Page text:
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Securities

Definition: a fungible (ability of a good or asset to be interchanged with other individual


goods or assets of the same type), negotiable financial instrument that holds some type of
monetary value.
the existence of an investment contract, the formation of a common enterprise, a promise
of profits by the issuer, and use of a third party to promote the offering.
- Rights to ownership in a company
- Creditor relationship with a government body or corporation
- Investment and a Means for companies, government to raise capital

General Categorization:
Equity
- Shareholders own ownership interst represented by securiites in an entity, in form of
shares of capital stock(common stock, preferred stock)
- Holders are not entitled to regular payements (sometimes pay out dividens) — mainly
gain from capital gain when selling securities
- Rights:
o Control of the company via pro rata basis
o Amid bankruptcy, they only share in residual interest after all creditors have
been payed out

Debts
- Represents money that is borrowed and has to be repaid, with terms set (*size of the
loan, interest rate, and maturity or renewal date).
- It entitles holder to regular payement of interst and principal (regardless of
performance) along with any other stipulated contractual rights (which do not include
voting rights).
- They are issued for a fixed term at the end of which they can be redeemed by the
issuer.
- They can be secured (backed by collateral) or unsecured if unsecured, may be
contractually prioritized over other unsecured, subordinated debt in the case of a
bankruptcy.
- Examples: Debt securities, which include government and corporate bonds, certificates
of deposit (CDs) and collateralized securities (such as CDOs and CMOs)

Hybrid (combine elements of both)


- Combine elements of both equity and debts securities
- Examples:
o equity warrants (options issued by the company itself that give shareholders the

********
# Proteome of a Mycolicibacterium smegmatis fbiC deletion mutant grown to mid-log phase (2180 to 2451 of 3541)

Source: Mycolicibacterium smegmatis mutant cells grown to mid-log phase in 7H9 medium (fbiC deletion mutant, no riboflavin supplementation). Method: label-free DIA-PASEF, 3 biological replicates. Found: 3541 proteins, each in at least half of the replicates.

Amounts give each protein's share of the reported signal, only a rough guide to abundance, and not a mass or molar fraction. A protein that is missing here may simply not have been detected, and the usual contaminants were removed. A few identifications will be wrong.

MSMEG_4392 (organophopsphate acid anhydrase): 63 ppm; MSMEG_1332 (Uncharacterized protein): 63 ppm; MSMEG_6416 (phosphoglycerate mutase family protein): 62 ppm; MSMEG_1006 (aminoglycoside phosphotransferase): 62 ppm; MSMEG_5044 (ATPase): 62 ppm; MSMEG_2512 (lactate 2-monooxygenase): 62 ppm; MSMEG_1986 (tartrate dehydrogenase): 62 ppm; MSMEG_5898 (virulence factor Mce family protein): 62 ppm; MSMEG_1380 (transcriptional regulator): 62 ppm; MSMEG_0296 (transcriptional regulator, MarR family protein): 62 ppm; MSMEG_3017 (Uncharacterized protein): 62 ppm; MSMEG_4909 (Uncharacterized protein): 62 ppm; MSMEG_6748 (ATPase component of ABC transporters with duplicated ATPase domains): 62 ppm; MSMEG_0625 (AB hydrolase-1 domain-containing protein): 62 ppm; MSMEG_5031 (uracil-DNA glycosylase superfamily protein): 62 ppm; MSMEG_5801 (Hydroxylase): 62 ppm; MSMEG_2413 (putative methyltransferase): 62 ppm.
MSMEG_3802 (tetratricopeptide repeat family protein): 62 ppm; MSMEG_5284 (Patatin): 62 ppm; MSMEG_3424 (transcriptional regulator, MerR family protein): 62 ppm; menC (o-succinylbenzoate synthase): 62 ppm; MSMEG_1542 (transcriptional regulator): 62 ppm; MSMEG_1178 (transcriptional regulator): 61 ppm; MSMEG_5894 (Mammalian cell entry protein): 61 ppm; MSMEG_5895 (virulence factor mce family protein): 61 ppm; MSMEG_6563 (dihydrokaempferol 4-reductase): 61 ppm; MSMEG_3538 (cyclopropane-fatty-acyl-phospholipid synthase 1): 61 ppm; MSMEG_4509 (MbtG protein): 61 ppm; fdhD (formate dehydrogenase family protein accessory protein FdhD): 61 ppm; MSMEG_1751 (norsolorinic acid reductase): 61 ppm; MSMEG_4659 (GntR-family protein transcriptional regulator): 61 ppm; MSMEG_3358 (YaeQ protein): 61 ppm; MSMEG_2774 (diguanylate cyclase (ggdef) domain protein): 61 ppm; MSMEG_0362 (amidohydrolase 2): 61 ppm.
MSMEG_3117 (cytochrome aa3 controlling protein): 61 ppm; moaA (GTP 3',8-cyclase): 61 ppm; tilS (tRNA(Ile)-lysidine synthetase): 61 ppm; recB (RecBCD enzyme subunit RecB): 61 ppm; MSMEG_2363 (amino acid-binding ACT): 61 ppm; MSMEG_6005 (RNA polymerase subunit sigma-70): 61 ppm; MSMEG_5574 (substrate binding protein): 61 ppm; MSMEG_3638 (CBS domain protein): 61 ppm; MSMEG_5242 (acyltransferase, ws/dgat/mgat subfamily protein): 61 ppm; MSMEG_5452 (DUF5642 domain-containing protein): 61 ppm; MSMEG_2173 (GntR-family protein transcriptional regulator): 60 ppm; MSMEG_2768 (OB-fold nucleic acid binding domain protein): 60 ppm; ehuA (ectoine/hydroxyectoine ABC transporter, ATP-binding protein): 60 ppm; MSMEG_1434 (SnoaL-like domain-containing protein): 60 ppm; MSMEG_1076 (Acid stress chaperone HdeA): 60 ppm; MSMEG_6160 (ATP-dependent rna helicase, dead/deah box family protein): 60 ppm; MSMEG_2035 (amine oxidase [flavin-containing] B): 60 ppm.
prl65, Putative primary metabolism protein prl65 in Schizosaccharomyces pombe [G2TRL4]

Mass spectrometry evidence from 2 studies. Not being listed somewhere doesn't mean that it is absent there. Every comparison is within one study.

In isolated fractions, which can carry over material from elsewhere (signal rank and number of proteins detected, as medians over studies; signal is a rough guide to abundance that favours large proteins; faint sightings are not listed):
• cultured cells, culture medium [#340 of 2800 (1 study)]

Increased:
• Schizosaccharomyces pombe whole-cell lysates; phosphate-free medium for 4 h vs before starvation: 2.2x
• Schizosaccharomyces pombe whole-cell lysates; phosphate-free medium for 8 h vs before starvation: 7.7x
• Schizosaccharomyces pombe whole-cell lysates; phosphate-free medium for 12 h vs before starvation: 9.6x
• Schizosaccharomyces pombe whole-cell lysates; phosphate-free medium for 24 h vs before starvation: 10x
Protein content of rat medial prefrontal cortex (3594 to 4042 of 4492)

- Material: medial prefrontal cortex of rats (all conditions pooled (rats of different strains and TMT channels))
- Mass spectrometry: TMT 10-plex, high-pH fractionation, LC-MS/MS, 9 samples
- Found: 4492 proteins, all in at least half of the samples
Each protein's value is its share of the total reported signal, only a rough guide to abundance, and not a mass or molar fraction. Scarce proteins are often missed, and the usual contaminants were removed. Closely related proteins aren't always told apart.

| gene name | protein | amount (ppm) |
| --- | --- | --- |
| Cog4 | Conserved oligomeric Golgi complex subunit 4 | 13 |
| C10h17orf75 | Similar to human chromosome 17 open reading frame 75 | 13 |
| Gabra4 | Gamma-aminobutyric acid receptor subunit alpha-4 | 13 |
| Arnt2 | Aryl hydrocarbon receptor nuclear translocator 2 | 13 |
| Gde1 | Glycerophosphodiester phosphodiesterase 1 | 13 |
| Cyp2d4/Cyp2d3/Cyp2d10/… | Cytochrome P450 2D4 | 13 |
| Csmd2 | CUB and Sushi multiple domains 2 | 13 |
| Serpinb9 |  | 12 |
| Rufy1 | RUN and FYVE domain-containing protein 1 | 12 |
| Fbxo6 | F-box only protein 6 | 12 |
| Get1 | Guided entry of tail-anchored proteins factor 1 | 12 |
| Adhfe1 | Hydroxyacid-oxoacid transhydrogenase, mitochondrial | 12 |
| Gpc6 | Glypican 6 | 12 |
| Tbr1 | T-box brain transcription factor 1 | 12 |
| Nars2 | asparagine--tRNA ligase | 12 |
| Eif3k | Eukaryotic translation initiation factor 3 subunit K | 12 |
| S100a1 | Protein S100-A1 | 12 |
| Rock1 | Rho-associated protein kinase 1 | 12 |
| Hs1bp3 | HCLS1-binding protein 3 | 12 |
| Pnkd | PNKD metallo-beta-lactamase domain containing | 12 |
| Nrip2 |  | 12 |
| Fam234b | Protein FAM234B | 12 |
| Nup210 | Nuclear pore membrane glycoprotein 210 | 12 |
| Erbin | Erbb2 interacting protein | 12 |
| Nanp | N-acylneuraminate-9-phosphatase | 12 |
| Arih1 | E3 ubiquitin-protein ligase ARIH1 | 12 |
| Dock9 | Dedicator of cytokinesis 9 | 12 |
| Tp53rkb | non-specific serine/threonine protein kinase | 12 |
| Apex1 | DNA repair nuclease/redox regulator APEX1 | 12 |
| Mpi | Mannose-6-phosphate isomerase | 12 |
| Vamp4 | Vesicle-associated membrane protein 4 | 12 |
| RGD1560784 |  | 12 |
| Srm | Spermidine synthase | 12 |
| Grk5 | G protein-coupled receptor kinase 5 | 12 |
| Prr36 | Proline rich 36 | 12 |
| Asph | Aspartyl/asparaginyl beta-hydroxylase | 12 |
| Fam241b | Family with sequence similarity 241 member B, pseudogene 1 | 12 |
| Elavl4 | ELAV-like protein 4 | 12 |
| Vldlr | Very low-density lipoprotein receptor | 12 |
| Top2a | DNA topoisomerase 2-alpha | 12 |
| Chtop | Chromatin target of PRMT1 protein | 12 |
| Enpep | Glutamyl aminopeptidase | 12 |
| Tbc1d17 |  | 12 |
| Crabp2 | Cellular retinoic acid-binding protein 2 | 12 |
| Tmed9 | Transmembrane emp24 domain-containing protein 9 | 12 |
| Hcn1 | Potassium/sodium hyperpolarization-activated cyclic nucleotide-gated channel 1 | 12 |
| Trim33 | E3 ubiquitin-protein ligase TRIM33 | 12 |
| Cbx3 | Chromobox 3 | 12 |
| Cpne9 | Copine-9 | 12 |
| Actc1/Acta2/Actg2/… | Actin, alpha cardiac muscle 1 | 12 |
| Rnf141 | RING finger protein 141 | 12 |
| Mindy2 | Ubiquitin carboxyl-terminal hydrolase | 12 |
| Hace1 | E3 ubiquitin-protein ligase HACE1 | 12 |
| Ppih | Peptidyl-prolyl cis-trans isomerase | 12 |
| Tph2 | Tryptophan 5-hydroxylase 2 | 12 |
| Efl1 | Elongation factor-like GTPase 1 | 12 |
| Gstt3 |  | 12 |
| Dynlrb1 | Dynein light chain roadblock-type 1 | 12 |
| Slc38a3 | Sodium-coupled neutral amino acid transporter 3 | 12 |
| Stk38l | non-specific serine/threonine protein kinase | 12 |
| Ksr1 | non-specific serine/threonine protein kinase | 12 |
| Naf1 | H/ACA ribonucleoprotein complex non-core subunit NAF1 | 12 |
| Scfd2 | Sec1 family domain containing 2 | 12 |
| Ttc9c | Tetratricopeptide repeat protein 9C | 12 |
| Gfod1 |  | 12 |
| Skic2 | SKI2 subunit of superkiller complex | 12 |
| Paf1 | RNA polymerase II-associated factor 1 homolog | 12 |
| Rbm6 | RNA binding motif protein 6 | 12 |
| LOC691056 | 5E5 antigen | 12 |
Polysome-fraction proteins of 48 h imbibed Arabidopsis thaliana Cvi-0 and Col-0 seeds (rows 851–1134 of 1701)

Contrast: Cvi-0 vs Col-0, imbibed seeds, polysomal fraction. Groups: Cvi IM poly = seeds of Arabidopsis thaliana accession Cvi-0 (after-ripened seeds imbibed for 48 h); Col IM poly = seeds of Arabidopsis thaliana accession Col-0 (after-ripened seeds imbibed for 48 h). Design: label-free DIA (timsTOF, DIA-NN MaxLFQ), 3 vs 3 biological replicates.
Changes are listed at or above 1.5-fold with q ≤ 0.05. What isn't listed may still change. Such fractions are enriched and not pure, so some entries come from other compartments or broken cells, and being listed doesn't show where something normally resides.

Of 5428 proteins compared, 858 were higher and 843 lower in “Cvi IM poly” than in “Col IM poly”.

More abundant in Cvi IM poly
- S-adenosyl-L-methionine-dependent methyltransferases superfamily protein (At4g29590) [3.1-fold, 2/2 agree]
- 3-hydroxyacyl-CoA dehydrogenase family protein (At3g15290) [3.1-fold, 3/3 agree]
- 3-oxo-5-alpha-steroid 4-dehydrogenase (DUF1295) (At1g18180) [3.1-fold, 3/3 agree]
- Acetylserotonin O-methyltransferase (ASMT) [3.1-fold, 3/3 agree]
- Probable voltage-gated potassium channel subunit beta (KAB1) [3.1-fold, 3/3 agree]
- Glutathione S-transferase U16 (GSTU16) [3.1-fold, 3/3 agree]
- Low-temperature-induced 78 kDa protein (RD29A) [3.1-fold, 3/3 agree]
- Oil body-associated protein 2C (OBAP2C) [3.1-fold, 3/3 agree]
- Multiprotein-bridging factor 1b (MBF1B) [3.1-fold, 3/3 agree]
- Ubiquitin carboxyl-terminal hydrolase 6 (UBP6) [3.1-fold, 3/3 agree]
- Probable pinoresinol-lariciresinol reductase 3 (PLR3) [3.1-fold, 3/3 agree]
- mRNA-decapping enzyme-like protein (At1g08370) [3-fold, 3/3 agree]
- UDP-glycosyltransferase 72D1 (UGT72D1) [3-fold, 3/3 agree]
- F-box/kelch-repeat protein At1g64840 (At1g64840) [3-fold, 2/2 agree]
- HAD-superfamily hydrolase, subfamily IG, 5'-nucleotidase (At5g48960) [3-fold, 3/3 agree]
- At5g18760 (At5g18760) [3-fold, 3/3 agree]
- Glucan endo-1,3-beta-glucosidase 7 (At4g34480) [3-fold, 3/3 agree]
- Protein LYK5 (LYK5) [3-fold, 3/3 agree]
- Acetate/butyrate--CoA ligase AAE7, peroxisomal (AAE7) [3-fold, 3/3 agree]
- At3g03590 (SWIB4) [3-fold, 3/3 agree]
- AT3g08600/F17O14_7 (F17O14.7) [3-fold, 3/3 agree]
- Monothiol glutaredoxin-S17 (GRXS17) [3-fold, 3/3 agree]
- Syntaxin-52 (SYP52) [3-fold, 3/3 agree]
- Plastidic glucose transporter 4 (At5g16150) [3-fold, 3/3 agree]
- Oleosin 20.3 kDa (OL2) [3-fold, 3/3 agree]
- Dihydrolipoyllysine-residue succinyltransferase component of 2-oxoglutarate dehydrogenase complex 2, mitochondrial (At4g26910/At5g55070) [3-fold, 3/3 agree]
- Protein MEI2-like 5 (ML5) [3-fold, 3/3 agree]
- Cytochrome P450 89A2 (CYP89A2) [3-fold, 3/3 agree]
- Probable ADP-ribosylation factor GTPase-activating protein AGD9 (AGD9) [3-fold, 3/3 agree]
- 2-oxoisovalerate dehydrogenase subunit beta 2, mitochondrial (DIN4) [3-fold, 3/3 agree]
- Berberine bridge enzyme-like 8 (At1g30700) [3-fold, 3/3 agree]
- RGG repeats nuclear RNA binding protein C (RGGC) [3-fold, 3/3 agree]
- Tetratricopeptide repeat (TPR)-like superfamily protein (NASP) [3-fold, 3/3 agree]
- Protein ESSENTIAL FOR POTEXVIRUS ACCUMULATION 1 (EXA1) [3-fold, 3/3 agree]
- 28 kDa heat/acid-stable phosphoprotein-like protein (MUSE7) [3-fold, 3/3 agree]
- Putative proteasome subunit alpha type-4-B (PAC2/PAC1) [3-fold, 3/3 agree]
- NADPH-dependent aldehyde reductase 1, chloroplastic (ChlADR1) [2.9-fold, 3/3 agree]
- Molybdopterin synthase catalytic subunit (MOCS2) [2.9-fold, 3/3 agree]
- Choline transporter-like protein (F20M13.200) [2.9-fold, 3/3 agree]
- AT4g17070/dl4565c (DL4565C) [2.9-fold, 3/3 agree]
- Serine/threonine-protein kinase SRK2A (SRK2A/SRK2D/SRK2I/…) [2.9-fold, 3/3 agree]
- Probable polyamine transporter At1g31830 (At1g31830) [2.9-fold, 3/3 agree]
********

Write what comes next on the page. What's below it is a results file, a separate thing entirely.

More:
right to purchase stock within a certain timeframe and at a specific price),
o convertible bonds (bonds that can be converted into shares of common stock in
the issuing company)
o preference shares (company stocks whose payments of interest, dividends or
other returns of capital can be prioritized over those of other stockholders).
Issuer: entity that creates the security for sale
Investors: people who buy securities

Securities are traded on the stock exchanges where issuers can seek security listings and attract
investors by ensuring a liquid and regulated market in which to trade.

When companies go public and sell stock in an initial public offering. IPO represents a
company's first major sale of equity securities to the public. After the IPO, any new stock, while
sold in the same market is referred to as secondary offering. Private Placement: securities that
are traded privately to restricted and qualified group

Secondary Market (aka. Aftermarket): securities are simply transferred assets from one investor
to another. is less liquid for privately-placed securities since they are not publicly tradable and
can only be transferred among qualified investors.

Other Types:
Certificated Securities: securities represented in physical forms\

Bearer Securities: are those that are negotiable and entitle the shareholder to the rights under
the security.

Registered Securities: bear the name of the holder and other necessary details maintained in a
register by the issuer.

Letter Securities: is sold directly by the issuer to the investor


- not recognized by the SEC cannot be sold publicly on the marketplace

Cabinet Securities: listed under a major financial exchange, such as the NYSE, but are not
actively traded. Held by an inactive investment crowd, they are more likely to be a bond than a
stock.

Residual Securities: type of convertiable security


- changed into another form, usually that of common stock.

Regulation of Securities:
USA
- U.S. Securities and Exchange Commission (SEC) regulates the public offer and sale of
securities
o Public offerings, sales, and trades of U.S. securities must be registered and filed
with the SEC's state securities departments. Self Regulatory Organizations (SROs)